There are several ways to become more involved with your local cooperative. One of those ways is by volunteering for committees. Here we explore what committees are used at the cooperative, their details, and how to sign up!

Board of Directors 

Who is on the board?

The board of directors is made up of nine cooperative members: one from each of the nine cooperative districts.

What does a director do?

A director represents all members of Dunn Energy Cooperative and is responsible for approving general policies, annual budgets, special contracts, capital credit retirements, bylaw amendment changes, rate schedules, and delegating authority to the General Manager to execute and carry out the daily activities of the Cooperative.

When does the board meet?

The board of directors meets the last Monday of each month with meetings beginning at 9 a.m. and regularly lasting until Noon. Directors also attend occasional regional and national meetings, as well as educational seminars.

Is there any compensation?

Directors are paid a per diem for each meeting attended as well as IRS-approved mileage.

What is the time commitment?

From monthly board meetings, DECs Annual Meeting, training, and member events to workshops and travel the typical time commitment for board members is approximately 24-30 days/evenings per year.

If you are interested in running for the board of directors, please email and we will remind you to contact your nominating committee member when your district comes up for election.

Nomination & Election Committee

Each year the Cooperative has an Annual Meeting of Members where an election of three directors takes place. In order for this election to take place, a group of nine active members is chosen; one person from each district to sit on the Nomination & Elections Committee. The committee members from the three districts up for election are tasked with finding at least two nominees for the ballots.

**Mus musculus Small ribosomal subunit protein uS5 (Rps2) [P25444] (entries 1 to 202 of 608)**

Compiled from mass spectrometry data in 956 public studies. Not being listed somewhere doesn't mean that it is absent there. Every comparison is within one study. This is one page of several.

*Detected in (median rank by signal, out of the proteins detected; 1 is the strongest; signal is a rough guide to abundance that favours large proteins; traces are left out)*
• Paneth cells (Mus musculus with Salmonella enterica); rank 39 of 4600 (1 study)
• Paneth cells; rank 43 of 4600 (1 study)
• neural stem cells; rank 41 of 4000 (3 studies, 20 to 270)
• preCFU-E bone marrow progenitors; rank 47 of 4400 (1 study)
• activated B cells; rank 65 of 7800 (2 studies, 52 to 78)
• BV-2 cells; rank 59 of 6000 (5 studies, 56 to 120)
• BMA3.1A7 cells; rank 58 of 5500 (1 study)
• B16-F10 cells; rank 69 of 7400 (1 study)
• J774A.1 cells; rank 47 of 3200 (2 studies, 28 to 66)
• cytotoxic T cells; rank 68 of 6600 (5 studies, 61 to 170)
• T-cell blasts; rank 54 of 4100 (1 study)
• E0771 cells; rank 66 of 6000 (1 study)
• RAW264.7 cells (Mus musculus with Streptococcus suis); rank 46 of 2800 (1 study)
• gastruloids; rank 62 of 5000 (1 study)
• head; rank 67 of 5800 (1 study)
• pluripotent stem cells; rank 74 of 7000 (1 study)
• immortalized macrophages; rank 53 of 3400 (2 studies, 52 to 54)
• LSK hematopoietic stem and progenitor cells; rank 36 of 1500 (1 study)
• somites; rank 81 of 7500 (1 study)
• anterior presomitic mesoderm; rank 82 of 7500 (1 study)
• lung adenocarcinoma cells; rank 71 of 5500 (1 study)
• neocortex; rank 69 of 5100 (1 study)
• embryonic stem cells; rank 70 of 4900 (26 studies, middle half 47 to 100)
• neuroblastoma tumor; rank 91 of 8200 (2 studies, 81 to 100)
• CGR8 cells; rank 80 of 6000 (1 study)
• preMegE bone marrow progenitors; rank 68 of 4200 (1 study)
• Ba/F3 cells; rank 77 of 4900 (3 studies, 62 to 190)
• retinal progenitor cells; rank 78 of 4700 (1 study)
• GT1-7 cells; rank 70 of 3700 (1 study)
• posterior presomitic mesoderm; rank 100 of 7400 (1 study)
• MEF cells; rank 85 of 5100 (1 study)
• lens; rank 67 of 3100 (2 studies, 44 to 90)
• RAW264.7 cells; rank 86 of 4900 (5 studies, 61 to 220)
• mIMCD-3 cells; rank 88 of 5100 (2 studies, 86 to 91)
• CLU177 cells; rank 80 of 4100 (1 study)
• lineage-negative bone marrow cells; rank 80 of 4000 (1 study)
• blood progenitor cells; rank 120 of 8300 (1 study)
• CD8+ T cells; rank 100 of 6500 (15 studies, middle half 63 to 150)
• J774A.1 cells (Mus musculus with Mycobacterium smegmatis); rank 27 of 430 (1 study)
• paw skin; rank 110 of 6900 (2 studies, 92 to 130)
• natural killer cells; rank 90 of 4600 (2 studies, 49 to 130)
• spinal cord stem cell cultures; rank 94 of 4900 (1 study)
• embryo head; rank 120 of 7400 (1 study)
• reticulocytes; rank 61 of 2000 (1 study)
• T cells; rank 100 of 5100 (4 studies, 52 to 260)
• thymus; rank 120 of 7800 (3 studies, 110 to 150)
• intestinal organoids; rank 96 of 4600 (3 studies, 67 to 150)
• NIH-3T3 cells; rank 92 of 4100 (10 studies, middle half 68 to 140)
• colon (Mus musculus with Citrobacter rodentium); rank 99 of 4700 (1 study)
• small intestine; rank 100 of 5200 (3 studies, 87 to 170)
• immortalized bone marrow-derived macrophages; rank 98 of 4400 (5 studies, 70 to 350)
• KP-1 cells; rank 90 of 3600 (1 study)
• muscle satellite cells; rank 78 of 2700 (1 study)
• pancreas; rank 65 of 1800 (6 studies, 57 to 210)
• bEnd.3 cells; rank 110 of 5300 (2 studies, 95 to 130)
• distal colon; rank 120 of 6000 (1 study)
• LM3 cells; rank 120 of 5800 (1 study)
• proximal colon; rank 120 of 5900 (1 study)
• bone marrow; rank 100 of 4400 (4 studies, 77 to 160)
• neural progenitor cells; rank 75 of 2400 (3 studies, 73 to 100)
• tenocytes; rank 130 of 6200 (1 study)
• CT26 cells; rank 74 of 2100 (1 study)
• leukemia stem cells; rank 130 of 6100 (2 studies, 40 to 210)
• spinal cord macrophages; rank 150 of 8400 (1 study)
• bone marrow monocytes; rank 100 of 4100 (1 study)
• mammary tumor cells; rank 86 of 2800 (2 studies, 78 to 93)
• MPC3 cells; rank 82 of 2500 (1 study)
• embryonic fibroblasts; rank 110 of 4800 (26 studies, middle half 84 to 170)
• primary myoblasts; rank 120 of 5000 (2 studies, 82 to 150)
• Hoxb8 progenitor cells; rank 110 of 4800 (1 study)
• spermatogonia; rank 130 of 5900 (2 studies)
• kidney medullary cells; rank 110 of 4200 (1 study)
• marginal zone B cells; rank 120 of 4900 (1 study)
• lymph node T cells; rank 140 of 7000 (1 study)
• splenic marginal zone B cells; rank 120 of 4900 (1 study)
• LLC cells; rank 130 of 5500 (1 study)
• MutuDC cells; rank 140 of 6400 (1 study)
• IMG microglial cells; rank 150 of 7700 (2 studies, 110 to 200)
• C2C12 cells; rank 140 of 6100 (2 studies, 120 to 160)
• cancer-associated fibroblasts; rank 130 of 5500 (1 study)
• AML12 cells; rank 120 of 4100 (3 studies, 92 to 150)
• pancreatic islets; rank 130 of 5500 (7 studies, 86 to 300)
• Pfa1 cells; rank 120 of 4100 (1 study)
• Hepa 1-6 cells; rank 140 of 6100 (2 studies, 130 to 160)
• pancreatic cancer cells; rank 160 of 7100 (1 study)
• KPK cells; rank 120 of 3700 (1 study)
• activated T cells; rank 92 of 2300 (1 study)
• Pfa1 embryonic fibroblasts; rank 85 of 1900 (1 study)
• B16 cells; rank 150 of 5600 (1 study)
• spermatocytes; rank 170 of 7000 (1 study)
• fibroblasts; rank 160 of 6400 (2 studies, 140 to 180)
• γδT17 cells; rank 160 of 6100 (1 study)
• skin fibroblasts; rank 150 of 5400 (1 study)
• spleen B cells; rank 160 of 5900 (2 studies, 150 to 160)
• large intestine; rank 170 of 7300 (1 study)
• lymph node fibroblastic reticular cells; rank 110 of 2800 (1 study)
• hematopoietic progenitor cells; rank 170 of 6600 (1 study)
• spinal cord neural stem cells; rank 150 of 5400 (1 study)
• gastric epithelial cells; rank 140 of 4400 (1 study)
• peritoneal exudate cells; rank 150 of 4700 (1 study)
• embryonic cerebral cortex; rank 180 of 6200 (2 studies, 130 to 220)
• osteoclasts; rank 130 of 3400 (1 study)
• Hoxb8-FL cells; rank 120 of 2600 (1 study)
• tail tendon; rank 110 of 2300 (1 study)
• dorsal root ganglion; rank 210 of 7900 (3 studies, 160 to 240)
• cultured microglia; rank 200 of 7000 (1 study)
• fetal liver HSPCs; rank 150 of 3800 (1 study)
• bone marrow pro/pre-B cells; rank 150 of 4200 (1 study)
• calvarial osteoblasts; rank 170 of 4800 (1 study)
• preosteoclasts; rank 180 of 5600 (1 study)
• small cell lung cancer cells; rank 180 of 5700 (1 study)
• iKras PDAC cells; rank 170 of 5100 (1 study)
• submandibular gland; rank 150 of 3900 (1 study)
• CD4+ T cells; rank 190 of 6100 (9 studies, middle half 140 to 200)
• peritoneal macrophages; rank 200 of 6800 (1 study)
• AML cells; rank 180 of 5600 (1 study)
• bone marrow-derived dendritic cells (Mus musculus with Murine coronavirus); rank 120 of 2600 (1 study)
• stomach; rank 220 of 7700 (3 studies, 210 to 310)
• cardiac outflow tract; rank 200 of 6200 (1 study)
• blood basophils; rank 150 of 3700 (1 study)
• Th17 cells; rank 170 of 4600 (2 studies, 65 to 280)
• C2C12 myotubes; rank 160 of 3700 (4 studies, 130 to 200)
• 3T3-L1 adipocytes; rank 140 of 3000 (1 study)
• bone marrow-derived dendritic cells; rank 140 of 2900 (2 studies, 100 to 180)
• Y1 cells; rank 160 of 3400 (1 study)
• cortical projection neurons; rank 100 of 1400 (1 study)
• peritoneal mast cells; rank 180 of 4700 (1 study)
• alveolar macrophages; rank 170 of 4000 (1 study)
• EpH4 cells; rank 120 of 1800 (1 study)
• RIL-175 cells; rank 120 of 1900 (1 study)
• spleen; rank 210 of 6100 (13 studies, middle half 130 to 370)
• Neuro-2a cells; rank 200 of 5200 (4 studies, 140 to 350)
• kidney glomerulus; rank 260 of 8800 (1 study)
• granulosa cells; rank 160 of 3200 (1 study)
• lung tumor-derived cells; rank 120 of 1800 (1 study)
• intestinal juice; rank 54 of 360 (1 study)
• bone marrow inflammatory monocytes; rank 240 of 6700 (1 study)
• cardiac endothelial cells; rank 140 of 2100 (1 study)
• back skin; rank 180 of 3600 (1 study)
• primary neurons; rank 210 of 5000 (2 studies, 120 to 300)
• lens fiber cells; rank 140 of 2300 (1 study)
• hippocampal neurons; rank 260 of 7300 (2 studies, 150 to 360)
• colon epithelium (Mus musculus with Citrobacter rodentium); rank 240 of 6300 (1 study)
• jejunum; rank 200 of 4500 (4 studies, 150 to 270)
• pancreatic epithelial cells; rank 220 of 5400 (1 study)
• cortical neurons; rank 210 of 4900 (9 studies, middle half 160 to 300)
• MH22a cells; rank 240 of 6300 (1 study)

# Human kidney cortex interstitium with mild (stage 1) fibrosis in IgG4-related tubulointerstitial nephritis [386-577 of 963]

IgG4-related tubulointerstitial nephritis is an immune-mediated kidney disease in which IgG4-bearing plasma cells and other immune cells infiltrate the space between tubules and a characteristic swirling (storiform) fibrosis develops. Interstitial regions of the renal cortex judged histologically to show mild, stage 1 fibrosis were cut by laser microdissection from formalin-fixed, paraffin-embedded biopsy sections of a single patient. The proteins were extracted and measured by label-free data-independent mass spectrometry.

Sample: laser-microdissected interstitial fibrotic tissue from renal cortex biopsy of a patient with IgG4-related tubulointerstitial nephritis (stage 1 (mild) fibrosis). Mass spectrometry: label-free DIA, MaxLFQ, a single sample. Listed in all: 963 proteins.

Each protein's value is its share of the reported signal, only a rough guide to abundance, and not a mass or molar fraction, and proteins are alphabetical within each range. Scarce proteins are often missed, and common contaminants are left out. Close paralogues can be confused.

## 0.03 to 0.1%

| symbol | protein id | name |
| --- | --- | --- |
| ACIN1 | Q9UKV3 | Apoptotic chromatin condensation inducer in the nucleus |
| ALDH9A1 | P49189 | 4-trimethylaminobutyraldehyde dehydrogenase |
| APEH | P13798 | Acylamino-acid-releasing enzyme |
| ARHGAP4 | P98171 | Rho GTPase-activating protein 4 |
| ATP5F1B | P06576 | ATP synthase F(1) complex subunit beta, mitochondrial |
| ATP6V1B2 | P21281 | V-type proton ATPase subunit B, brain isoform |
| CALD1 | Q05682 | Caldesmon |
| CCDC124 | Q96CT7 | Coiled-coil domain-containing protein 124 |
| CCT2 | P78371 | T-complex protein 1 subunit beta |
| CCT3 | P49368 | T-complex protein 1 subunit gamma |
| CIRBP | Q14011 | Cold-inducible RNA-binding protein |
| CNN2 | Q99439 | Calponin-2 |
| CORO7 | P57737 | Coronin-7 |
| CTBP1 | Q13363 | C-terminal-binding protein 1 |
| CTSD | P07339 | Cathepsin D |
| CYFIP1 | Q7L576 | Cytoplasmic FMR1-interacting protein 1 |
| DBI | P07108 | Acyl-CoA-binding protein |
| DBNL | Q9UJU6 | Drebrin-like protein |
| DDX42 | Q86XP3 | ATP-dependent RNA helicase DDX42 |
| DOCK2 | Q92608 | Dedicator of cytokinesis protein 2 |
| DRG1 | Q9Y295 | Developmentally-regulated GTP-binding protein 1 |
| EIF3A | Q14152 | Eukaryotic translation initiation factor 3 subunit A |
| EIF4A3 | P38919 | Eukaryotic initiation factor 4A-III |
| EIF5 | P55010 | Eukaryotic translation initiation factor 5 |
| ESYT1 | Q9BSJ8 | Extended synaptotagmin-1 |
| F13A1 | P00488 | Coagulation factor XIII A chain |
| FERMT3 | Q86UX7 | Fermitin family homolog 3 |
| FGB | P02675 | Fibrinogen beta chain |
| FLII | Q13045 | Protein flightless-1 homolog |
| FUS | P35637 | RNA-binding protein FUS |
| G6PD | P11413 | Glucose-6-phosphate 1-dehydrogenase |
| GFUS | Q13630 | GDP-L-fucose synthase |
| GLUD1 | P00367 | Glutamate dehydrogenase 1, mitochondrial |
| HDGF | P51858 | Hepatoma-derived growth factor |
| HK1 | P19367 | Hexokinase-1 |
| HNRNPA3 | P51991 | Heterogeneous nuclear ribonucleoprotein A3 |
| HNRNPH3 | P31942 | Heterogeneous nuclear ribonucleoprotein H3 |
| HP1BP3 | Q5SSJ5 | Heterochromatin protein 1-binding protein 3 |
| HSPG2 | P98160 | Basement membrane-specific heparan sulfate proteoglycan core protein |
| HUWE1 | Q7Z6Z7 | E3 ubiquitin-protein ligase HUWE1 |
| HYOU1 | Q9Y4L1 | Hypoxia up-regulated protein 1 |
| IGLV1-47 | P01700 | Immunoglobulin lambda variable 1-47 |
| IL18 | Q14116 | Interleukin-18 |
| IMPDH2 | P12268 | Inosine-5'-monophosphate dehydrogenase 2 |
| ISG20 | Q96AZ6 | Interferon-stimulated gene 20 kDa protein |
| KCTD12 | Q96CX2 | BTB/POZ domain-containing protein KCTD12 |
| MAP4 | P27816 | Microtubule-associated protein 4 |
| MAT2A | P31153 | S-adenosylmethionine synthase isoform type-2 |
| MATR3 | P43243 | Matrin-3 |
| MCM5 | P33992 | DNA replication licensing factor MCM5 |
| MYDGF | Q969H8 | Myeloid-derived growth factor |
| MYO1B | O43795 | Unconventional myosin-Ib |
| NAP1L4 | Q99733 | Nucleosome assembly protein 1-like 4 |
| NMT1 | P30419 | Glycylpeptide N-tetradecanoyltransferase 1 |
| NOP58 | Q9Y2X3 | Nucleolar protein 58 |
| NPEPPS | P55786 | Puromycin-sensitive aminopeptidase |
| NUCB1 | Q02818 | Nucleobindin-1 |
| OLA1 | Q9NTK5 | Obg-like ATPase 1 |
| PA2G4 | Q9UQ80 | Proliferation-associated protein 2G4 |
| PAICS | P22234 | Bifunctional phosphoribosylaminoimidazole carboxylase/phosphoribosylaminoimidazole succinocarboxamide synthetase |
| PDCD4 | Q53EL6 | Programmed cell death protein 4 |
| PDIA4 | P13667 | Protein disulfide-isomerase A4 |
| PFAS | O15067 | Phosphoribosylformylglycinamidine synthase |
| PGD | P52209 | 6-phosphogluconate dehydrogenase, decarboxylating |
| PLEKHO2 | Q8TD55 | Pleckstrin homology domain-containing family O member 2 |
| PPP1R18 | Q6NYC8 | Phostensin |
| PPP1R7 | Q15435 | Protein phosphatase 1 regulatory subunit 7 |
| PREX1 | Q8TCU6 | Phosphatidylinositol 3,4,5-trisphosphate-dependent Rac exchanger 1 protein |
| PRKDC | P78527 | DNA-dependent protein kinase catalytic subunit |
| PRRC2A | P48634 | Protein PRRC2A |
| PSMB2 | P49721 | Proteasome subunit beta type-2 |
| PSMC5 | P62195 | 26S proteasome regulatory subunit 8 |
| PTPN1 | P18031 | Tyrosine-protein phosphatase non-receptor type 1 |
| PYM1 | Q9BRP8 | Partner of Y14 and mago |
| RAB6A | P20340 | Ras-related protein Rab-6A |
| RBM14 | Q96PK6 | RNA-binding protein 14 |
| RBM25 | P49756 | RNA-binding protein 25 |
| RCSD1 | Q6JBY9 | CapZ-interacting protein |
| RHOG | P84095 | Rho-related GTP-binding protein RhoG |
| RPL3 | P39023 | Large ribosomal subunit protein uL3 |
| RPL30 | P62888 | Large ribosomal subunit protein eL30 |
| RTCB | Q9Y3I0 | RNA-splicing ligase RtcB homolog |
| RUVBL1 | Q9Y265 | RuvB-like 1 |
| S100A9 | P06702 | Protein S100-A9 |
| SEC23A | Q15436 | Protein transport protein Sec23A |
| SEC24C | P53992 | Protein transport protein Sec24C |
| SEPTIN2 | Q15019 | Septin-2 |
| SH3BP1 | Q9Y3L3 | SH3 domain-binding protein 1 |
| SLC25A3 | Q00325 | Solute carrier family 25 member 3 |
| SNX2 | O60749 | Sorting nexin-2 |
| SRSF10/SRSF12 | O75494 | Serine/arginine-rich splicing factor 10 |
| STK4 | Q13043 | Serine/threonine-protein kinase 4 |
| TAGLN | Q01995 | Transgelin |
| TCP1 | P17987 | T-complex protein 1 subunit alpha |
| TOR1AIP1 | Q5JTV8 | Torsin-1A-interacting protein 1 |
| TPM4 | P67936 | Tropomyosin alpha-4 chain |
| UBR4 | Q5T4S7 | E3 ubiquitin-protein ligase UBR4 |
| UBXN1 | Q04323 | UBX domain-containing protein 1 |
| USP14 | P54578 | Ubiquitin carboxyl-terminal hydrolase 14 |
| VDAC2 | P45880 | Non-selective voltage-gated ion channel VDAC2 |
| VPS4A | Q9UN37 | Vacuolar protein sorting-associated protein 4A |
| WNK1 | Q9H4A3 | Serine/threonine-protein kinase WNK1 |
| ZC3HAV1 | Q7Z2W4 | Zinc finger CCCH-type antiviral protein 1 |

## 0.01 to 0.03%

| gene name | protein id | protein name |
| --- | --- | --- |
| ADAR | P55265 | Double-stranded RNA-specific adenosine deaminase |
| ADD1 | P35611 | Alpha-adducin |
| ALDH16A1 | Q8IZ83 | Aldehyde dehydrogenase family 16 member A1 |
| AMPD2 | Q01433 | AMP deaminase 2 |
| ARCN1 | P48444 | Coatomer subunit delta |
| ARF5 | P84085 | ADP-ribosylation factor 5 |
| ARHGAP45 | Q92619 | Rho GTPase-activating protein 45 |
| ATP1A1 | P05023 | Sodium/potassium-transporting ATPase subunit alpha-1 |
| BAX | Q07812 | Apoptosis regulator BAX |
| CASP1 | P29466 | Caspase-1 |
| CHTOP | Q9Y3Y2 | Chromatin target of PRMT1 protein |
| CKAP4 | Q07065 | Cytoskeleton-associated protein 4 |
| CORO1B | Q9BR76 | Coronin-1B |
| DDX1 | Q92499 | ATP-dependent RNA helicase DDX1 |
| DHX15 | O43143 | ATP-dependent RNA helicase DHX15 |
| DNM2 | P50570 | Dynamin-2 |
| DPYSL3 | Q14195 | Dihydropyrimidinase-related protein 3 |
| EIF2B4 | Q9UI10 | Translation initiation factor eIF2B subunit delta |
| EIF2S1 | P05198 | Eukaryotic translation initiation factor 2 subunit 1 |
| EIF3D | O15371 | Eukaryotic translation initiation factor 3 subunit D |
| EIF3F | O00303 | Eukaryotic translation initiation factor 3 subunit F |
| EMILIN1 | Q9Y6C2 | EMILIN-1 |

This group is also in charge of counting the ballots the day before the Annual Meeting, as well as the day of the meeting. Involved members are paid a $50 per diem plus mileage at the IRS tax rate (round-trip from their home to the Cooperative office). If you are interested in serving on this committee, you can email Jolene at and she will put you on a list of potential committee members. 

Operation Round Up

Operation Round Up is a grant program funded by members who round their electric bill up to the nearest whole dollar and donate that extra change. This change may not seem like a lot; the average member donated between $6-$12 per year. However, when 7,000+ members all donate that much it can make a large impact in our local community. 

The funds for Operation Round Up are awarded by a group of members who meet once per quarter. They meet over lunch at the cooperative office and make decisions based on how much money is available, applicant needs, and other various factors. If you are interested in being a part of the committee, feel free to fill out the application and email it to Jolene at and she will put you on a waiting list for when positions become open. An application does not guarantee a seat on the committee. 

Application for Committee Placement

Arbitration Committee

Members of the Cooperative serve a maximum of 6 years on this committee in 3-year terms. This committee works with the Cooperative's legal counsel to select an arbitrator should one need to be selected to resolve a legal issue with the Cooperative. Currently, there are no open seats on this committee, if you are interested in serving in the future please contact the Cooperative General Manager/CEO Jesse Singerhouse at 715-232-6240.

Voices for Cooperative Power

Voices for Cooperative Power is a network of electric co-op members working together to influence electric officials who are making energy policy decisions that impact co-ops and, by extension, their way of life. America’s energy system is going through a fundamental transformation – and much of the focus in Washington is on large utilities in urban areas. Electric co-ops are fundamentally different. Speaking up on issues that impact electric co-ops sends a message to elected officials about the needs of our communities – and their constituencies.

To find more information on Voices for Cooperative Power visit

how to join the board of directors
the seven cooperative principles